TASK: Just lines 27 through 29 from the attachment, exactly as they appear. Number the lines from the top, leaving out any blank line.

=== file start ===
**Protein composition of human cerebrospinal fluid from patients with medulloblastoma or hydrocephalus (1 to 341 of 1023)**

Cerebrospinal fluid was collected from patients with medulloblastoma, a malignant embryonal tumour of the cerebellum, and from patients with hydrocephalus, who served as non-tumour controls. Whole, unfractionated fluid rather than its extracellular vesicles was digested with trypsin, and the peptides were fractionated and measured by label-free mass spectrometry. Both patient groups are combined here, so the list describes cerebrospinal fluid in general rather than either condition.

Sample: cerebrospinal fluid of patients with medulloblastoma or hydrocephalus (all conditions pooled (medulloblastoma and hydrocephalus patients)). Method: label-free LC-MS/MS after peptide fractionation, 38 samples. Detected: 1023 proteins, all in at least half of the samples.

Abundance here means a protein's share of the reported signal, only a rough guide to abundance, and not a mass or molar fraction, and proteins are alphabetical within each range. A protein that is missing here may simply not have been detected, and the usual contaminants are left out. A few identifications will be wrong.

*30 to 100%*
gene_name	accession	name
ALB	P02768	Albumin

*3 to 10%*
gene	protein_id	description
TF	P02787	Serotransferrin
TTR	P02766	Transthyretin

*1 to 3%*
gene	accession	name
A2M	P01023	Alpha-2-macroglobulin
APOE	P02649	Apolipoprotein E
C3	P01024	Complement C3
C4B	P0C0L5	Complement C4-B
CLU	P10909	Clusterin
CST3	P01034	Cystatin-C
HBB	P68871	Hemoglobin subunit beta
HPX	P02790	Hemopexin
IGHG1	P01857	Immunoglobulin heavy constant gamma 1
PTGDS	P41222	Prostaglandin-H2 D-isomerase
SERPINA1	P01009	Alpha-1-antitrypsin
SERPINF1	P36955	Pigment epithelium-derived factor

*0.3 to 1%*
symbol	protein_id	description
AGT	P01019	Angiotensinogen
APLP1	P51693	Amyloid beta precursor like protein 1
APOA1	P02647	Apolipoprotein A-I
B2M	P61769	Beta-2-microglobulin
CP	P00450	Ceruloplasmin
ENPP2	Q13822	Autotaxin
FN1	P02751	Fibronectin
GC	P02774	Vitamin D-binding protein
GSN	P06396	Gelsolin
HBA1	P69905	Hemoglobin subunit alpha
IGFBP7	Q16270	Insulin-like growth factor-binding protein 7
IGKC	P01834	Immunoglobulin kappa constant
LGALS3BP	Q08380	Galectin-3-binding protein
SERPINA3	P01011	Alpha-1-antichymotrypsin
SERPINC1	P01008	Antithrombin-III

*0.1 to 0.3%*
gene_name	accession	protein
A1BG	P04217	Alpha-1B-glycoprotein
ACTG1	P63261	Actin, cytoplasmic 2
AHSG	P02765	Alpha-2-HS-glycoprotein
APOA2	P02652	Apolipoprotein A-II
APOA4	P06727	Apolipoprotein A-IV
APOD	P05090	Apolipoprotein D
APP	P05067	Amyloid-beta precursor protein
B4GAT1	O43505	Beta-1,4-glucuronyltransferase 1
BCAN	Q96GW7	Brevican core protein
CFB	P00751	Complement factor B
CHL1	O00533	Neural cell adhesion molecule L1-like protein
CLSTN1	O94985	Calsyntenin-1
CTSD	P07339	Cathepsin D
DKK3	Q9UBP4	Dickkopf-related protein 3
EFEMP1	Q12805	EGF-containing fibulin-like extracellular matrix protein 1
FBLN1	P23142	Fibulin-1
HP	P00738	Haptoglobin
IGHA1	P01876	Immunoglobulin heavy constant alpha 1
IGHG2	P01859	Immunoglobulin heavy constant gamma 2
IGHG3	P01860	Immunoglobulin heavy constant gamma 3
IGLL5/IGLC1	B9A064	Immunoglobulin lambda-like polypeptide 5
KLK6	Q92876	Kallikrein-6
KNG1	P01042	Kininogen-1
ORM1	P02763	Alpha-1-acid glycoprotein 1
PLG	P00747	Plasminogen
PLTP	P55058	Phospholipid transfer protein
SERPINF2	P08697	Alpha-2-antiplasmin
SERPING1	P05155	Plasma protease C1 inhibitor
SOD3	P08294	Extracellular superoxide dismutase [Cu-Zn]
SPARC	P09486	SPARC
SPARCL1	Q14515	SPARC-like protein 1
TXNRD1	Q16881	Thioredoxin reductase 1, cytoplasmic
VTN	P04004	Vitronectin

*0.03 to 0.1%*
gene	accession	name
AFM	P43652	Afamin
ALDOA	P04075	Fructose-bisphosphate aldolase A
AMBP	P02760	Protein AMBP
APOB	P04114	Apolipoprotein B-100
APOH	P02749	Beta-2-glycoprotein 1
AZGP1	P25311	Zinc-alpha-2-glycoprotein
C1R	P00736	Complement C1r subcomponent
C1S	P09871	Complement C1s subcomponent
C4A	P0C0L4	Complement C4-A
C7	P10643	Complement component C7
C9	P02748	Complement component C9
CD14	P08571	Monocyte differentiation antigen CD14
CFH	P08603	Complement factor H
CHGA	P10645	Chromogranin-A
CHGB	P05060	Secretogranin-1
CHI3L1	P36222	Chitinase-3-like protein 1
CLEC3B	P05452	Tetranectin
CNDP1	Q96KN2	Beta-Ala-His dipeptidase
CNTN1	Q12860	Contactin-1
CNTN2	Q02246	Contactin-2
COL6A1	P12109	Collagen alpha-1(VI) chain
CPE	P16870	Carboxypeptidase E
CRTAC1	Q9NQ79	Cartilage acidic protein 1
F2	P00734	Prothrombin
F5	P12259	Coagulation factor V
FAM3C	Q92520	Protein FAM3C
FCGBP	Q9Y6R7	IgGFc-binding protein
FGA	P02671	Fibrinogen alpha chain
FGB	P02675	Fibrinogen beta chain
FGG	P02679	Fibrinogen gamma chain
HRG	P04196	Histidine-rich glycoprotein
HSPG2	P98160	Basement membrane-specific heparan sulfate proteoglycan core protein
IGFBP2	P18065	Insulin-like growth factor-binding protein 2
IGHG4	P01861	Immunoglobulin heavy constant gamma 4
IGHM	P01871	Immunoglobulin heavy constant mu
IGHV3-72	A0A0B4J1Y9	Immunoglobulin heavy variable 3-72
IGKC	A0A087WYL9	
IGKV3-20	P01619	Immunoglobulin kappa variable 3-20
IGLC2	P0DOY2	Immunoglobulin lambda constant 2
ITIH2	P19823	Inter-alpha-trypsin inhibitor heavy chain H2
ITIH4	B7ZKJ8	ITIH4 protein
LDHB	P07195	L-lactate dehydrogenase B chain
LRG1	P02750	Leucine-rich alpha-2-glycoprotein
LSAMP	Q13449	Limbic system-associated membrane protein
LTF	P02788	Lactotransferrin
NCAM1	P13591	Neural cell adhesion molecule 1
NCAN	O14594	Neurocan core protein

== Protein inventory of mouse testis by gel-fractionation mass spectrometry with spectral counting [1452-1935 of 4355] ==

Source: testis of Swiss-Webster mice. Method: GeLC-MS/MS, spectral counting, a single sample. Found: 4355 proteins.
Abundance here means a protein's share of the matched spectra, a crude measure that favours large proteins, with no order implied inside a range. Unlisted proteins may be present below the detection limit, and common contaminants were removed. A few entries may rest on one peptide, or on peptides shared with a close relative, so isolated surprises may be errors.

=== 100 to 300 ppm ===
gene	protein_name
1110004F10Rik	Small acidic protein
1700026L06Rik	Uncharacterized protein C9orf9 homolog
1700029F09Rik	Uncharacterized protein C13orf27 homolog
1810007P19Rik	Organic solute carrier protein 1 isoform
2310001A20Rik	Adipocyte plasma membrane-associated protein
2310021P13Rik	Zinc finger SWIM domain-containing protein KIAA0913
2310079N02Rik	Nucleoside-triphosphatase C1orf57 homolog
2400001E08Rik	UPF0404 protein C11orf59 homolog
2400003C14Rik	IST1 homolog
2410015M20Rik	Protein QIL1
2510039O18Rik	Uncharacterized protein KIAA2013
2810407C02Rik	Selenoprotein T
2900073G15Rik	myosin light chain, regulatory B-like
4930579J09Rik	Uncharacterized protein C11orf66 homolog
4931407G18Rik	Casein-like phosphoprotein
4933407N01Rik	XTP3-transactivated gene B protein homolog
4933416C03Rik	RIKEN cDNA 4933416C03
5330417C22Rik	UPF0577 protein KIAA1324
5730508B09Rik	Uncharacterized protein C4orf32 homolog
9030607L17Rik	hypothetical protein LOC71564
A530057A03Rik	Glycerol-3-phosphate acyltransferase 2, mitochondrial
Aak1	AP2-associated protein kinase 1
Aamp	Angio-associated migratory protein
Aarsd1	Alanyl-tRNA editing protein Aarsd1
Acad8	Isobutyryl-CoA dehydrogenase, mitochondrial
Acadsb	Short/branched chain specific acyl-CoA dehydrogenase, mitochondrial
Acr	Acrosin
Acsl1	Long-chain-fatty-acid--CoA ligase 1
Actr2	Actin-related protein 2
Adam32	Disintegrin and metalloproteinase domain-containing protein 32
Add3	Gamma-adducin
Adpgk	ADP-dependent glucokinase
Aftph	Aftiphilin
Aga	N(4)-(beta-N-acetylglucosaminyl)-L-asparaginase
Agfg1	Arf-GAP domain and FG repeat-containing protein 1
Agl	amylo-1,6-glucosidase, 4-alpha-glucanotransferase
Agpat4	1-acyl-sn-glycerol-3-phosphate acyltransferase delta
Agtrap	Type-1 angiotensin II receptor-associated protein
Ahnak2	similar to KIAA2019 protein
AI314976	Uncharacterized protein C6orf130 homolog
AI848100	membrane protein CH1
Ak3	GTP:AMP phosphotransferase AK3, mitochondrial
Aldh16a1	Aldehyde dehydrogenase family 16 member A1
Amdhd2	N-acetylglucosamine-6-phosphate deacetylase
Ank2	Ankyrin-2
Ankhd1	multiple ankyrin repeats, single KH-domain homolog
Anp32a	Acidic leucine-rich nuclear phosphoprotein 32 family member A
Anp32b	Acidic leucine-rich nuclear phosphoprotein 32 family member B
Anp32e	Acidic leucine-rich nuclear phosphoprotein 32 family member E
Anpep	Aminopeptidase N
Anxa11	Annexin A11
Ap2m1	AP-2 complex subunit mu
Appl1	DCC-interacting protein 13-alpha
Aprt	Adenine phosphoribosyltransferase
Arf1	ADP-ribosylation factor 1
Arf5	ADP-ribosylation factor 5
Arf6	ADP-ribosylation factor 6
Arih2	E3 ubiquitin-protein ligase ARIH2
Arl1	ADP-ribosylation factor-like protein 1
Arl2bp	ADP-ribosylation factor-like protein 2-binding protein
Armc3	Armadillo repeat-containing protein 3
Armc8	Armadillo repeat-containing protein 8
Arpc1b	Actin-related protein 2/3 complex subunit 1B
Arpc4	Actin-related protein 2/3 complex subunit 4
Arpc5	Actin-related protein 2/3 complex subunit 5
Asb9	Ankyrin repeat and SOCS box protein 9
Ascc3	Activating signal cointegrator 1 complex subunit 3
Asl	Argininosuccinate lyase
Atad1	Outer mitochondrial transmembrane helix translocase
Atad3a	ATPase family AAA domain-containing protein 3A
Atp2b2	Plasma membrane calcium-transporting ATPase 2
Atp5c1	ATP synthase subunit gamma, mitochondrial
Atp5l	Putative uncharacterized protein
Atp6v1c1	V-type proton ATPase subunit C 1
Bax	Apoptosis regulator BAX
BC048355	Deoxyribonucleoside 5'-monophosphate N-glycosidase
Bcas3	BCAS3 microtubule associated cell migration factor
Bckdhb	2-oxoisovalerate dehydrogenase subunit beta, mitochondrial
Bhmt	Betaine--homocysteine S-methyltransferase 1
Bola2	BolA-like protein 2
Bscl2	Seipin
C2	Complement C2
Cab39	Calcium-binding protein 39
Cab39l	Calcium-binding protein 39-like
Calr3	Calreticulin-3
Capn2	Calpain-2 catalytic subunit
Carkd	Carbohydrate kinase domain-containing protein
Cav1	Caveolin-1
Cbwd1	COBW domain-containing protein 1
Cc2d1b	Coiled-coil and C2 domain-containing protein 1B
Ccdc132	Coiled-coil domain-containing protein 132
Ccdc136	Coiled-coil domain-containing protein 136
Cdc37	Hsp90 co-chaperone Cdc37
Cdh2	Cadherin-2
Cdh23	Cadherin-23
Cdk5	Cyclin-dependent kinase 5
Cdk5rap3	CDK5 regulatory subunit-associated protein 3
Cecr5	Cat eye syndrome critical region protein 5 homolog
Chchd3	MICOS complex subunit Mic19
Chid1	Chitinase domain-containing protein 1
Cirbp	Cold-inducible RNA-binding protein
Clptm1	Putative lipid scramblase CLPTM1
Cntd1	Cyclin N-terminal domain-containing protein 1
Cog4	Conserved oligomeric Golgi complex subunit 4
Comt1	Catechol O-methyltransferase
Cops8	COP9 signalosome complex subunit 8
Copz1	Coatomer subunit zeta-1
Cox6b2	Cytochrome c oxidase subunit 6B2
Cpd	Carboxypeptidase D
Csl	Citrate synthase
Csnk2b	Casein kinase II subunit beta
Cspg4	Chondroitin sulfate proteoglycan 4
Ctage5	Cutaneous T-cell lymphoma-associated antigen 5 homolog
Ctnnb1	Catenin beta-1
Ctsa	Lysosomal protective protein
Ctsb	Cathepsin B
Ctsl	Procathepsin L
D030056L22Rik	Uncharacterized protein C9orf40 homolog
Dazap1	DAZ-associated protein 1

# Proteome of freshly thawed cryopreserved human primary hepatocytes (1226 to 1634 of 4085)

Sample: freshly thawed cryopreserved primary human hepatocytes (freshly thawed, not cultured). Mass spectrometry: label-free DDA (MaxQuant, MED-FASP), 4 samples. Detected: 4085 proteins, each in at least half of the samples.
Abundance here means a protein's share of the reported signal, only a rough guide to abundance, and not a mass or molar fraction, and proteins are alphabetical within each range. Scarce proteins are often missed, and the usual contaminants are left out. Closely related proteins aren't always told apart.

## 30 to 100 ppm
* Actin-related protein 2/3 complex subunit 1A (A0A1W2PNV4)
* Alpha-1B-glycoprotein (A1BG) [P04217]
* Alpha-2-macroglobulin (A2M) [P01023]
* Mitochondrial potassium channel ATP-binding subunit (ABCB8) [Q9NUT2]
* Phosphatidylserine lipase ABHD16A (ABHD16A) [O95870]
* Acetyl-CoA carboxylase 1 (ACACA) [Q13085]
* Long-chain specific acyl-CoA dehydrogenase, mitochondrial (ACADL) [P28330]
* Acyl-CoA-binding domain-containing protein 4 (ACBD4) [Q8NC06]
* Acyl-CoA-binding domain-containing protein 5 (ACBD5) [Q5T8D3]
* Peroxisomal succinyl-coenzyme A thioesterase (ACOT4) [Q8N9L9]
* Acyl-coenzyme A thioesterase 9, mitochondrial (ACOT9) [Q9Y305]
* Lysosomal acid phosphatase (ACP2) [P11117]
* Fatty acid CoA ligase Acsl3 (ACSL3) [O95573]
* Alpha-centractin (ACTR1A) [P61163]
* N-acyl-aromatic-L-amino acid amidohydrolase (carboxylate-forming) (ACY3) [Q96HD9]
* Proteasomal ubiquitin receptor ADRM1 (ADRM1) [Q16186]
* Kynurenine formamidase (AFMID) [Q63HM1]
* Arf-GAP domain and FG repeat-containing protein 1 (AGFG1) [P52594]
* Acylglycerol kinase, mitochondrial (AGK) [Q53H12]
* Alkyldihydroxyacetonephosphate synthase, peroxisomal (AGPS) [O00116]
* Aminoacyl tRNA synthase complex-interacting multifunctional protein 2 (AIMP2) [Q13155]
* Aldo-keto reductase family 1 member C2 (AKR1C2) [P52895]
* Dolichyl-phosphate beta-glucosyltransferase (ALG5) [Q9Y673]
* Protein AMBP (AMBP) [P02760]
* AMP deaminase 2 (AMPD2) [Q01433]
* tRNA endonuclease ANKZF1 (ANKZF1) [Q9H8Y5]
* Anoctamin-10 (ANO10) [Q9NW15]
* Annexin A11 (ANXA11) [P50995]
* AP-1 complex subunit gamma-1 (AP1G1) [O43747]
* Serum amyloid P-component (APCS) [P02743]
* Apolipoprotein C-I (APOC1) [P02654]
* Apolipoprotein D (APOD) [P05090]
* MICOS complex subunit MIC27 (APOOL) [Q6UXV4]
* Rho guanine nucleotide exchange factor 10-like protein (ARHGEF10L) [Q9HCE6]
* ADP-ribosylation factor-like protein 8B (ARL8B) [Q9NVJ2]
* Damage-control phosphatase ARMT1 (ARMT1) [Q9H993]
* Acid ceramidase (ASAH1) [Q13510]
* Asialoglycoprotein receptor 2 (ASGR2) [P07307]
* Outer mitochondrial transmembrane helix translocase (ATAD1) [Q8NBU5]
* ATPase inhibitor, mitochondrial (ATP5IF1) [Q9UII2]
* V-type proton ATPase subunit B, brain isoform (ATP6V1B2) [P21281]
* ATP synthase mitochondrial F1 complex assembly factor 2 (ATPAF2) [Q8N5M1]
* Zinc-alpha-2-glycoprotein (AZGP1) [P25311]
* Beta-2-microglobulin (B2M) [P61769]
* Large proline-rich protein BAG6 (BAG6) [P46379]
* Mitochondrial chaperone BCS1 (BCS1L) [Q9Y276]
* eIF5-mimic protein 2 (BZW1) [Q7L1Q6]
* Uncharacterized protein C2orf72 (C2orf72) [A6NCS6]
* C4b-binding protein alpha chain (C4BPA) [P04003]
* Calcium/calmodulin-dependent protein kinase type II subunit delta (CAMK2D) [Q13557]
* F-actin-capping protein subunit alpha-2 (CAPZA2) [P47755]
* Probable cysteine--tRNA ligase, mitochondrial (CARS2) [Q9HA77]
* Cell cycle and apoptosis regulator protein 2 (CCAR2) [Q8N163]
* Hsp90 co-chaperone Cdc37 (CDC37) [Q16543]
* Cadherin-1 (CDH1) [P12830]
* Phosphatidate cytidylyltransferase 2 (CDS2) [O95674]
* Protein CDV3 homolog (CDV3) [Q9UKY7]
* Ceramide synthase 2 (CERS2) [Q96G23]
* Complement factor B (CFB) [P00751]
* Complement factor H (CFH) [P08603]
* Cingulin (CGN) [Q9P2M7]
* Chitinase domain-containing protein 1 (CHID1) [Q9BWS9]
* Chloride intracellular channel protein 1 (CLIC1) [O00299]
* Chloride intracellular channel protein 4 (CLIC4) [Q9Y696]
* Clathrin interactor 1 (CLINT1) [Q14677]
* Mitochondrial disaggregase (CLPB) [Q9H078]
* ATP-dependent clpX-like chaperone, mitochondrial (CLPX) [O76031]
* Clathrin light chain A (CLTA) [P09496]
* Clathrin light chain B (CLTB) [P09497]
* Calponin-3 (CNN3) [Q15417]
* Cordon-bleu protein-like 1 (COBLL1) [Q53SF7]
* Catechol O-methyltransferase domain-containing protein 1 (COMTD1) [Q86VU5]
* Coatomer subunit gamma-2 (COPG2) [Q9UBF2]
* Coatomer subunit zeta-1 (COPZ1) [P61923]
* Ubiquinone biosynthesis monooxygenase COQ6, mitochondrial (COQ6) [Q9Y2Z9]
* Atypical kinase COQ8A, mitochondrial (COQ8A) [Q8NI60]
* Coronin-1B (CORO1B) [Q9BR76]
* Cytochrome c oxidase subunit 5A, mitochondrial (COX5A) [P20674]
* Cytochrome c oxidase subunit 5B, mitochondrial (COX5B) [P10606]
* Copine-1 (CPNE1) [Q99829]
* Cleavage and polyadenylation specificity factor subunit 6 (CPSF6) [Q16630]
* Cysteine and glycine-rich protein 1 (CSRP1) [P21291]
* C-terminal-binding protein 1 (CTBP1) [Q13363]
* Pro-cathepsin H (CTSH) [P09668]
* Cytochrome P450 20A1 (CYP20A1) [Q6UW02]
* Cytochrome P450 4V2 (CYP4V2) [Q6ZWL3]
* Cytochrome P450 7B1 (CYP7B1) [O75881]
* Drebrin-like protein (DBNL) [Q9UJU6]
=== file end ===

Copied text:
symbol	protein_id	description
AGT	P01019	Angiotensinogen
APLP1	P51693	Amyloid beta precursor like protein 1